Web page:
Some people really think there has to be a bug free software ...
- Programmer produces code he believes is bug-free.
- Product is tested. 20 bugs are found.
- Programmer fixes 10 of the bugs and explains to the testing department that the other 10 aren’t really bugs.
- Testing department finds that five of the fixes didn’t work and discovers 15 new bugs.
- Repeat three times steps 3 and 4.
- Due to marketing pressure and an extremely premature product announcement based on overly-optimistic programming schedule, the product is released.
- Users find 137 new bugs.
- Original programmer, having cashed his royalty check, is nowhere to be found.
- Newly-assembled programming team fixes almost all of the 137 bugs, but introduce 456 new ones.
- Original programmer sends underpaid testing department a postcard from Fiji. Entire testing department quits.
- Company is bought in a hostile takeover by competitor using profits from their latest release, which had 783 bugs.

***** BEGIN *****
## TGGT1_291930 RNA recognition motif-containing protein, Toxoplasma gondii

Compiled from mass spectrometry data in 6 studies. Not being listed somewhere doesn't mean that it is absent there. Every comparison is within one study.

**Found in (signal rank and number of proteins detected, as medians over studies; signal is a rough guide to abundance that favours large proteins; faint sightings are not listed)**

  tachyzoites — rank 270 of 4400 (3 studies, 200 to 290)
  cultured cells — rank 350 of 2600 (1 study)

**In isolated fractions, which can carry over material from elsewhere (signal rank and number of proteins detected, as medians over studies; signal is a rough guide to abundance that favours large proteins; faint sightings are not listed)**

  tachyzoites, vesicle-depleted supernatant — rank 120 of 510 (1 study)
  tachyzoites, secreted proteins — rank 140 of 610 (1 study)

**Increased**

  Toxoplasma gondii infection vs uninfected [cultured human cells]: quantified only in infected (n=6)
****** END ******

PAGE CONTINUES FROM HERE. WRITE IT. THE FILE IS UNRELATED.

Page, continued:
- New CEO is brought in by board of directors. He hires a programmer to redo program from scratch.
- Programmer produces code he believes is bug-free
- Go to … … …
Tüngal ja Tüngla teated
Tüngal ja Tüngla teated. Huumori ja kiiksuga kirjutatud lood nii muigamiseks, kaasamõtlemiseks kui õppimiseks. Kerget eneseirooniat, kohati satiiri ja musta huumorit.
The biggest skeptic is the best decision maker
One thing is for certain – skepticism is a trait both positive and necessary for a team! The reason many of us see skepticism in a negative light arises from a skeptic’s difficulty in communicating pleasantly and diplomatically. In order for a team to make the most out of their skeptic, they must first be discovered, then understood and finally communicated with in the proper way.